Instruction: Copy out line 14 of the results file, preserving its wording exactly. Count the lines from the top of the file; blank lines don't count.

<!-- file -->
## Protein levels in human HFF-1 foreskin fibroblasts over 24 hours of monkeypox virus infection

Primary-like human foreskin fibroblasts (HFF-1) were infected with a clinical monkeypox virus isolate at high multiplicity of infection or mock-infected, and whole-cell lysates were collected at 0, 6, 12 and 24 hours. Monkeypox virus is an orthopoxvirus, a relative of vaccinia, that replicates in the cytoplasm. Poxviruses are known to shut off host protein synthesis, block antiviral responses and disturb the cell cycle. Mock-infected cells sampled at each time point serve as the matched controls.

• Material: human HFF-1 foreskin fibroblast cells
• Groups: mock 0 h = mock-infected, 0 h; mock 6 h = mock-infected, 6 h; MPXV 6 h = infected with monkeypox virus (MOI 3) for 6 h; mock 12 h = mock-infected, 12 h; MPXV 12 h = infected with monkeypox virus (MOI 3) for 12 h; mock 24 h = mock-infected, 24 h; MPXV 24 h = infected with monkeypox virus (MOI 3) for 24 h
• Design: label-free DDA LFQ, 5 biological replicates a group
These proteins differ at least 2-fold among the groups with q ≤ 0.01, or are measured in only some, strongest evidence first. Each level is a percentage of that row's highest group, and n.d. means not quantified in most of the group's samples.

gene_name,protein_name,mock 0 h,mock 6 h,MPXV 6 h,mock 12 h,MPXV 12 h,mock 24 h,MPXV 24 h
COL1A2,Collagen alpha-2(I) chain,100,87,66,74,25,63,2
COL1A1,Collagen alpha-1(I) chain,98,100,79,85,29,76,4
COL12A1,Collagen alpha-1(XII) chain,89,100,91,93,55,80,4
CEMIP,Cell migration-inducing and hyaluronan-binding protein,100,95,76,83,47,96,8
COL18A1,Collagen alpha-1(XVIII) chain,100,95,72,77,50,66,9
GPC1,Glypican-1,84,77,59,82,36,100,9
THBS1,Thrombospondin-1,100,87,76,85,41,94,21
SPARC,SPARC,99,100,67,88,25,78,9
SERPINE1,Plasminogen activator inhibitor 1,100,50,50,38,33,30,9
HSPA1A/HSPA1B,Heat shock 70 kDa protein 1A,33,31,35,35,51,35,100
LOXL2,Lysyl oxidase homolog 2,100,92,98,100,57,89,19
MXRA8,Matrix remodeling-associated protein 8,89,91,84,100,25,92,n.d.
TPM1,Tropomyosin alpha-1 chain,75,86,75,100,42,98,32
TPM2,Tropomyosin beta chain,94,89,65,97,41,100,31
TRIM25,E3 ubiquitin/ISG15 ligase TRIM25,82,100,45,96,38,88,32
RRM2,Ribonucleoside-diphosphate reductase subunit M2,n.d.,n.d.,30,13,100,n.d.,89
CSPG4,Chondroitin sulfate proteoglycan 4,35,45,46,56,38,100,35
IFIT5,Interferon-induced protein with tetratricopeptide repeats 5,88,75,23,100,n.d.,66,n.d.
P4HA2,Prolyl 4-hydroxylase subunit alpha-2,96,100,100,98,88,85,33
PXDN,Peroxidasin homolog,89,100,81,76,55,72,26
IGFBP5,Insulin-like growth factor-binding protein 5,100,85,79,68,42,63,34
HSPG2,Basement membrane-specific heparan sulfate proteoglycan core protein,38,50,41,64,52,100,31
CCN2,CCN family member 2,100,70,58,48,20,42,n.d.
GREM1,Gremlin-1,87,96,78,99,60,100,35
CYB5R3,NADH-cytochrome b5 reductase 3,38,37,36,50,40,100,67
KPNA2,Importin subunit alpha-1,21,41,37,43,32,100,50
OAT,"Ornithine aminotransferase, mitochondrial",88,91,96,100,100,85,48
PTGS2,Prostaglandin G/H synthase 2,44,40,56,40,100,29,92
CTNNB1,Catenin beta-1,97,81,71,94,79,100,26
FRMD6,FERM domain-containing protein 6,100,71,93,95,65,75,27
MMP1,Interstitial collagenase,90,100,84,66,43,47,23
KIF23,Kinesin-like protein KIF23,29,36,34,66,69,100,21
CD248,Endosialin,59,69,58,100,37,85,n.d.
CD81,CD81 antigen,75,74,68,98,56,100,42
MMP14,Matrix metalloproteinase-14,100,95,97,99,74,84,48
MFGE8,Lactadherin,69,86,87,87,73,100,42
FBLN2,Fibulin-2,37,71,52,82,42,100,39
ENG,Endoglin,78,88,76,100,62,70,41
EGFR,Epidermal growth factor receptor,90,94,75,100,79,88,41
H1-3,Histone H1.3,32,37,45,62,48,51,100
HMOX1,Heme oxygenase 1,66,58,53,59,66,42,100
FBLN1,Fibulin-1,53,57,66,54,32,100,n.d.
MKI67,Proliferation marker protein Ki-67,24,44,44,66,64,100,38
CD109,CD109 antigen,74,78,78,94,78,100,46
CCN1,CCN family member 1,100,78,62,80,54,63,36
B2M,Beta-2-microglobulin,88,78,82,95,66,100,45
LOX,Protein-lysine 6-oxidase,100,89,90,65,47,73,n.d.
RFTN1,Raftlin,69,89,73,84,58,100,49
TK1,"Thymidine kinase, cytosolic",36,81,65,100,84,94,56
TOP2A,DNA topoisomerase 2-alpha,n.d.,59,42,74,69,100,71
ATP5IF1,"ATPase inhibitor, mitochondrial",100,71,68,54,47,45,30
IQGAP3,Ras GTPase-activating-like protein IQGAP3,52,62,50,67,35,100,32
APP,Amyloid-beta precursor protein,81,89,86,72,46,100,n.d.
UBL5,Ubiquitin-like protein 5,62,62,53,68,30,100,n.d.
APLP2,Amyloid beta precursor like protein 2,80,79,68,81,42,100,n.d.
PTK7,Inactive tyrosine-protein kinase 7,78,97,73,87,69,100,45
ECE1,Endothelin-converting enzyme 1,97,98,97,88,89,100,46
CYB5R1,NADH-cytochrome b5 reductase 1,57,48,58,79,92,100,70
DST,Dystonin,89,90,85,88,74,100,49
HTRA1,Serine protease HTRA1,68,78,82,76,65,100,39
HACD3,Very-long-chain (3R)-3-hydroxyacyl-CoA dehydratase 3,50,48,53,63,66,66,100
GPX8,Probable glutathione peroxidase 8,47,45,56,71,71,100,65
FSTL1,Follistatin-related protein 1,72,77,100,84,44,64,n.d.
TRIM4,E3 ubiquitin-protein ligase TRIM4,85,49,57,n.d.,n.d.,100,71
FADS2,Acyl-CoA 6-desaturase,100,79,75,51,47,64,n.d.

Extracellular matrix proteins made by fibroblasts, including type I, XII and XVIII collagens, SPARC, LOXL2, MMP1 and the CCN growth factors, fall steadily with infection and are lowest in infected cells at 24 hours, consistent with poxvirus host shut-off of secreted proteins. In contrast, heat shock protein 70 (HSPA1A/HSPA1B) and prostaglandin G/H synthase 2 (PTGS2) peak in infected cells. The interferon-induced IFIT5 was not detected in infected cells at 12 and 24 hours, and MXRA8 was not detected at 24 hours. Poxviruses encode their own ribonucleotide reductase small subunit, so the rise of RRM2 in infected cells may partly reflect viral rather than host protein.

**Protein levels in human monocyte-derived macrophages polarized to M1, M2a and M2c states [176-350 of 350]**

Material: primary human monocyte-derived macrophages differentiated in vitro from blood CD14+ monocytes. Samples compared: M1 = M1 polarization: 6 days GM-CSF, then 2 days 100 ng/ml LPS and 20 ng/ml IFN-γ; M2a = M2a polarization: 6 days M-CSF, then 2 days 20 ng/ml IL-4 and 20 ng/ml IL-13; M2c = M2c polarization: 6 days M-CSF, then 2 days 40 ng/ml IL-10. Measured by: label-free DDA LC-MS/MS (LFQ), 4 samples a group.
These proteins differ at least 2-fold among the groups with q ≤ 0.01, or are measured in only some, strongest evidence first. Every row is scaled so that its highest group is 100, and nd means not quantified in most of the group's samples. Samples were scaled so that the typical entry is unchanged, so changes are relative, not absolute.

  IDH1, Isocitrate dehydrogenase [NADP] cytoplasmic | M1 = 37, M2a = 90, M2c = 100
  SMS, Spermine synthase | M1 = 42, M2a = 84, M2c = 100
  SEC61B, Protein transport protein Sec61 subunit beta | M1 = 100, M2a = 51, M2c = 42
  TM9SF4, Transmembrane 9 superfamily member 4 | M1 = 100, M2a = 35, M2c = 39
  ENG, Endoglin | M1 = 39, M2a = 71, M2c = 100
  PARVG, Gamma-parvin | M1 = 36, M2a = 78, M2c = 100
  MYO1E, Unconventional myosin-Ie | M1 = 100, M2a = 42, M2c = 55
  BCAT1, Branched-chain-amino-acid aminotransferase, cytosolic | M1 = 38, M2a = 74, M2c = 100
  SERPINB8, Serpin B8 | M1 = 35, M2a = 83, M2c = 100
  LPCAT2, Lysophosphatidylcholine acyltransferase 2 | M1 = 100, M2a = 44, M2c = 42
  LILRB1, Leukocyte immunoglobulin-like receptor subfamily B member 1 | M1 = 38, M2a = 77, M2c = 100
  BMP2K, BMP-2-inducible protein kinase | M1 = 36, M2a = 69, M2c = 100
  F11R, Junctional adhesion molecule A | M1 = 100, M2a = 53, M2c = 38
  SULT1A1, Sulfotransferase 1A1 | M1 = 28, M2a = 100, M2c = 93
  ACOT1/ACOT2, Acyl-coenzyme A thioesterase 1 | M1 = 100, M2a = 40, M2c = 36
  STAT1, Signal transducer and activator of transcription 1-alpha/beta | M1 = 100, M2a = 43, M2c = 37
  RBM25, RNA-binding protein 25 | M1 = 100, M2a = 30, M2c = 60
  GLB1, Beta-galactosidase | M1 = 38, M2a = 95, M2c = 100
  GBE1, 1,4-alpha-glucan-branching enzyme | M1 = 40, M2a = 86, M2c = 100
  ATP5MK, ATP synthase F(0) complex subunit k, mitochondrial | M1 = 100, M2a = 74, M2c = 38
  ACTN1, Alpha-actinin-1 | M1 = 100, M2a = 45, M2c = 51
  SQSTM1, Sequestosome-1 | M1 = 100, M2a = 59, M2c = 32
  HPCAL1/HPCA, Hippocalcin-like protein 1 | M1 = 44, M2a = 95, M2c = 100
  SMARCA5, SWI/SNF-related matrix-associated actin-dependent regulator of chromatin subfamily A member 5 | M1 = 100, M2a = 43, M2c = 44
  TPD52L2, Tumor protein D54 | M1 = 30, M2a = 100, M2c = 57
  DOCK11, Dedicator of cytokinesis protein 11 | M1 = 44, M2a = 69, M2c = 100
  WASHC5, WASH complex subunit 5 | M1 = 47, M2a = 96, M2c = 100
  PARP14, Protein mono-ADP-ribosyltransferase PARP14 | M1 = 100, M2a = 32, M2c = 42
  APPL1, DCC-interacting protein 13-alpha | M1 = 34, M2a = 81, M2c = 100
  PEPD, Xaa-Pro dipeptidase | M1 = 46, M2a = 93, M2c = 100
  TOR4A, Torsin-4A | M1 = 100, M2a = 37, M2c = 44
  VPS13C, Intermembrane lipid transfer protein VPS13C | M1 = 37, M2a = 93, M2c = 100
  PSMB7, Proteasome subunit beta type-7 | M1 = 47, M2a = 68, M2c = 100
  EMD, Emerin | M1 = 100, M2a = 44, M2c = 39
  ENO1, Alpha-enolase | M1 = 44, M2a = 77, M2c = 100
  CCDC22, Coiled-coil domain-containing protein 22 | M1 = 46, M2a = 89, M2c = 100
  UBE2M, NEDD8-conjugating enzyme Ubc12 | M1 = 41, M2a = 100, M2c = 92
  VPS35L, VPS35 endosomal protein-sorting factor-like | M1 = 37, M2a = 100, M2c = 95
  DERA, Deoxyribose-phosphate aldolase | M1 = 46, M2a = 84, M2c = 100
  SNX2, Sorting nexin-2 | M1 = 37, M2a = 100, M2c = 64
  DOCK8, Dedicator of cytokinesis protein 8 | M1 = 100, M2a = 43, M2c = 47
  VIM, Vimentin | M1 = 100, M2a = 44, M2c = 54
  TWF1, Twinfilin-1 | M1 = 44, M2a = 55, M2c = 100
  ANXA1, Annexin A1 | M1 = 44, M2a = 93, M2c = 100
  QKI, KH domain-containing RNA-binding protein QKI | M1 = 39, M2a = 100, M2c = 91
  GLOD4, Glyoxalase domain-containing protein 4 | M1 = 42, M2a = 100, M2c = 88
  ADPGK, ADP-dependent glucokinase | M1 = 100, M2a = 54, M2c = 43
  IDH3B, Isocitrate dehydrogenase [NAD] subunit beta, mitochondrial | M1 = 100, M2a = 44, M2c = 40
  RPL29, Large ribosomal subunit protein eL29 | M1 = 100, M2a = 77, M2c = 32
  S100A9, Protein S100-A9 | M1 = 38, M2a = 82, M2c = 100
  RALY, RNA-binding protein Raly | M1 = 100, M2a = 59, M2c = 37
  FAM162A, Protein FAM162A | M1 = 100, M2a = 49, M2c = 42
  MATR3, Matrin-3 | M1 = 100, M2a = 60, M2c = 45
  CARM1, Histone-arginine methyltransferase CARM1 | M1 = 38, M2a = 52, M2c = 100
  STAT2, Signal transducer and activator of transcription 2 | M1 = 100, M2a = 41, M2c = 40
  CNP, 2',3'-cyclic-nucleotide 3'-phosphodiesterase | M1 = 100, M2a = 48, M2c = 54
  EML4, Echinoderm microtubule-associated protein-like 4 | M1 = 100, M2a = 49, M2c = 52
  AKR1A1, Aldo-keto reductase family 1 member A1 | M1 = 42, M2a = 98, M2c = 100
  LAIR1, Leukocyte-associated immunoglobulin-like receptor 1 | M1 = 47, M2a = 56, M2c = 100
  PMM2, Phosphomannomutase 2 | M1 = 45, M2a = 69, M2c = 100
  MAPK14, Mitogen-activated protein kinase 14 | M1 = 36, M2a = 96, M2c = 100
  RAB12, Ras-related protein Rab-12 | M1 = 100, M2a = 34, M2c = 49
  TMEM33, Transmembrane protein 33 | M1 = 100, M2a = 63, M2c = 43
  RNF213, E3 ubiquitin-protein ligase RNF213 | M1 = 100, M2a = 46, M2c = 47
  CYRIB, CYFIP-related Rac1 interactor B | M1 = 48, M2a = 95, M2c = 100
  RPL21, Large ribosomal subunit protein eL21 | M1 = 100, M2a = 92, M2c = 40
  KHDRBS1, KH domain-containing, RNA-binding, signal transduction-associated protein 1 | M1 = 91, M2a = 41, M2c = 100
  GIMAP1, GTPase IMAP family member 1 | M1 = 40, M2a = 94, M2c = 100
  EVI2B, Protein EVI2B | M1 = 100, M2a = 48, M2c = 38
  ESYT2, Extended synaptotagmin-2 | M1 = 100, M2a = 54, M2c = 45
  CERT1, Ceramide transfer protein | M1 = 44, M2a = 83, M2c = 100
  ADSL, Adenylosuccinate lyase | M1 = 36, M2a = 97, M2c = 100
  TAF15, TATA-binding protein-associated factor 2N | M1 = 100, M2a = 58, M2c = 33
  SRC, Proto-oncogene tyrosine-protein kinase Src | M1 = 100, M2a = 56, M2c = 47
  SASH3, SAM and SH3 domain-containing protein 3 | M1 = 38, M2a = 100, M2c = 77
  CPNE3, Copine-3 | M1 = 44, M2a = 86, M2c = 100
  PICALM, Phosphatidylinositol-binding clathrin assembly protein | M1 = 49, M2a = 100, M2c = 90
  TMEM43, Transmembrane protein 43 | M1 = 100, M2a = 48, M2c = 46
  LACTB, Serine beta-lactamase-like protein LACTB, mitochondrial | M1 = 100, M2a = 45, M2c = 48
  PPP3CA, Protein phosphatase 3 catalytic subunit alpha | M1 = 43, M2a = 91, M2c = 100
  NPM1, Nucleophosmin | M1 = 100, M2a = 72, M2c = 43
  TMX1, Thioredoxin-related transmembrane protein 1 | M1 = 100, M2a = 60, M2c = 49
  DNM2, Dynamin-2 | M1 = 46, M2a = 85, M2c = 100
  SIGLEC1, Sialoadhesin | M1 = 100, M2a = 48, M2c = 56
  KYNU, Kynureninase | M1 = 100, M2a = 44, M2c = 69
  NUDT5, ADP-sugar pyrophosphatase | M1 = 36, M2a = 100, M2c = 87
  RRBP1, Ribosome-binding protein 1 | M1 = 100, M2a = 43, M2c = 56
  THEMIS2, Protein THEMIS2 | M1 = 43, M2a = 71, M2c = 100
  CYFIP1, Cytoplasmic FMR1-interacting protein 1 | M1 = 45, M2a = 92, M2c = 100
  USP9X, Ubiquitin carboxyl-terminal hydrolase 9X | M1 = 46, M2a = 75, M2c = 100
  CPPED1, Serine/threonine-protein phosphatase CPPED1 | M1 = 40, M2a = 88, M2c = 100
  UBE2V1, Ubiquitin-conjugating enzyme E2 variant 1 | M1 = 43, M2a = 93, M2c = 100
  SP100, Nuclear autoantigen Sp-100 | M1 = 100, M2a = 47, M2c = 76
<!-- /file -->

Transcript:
THBS1,Thrombospondin-1,100,87,76,85,41,94,21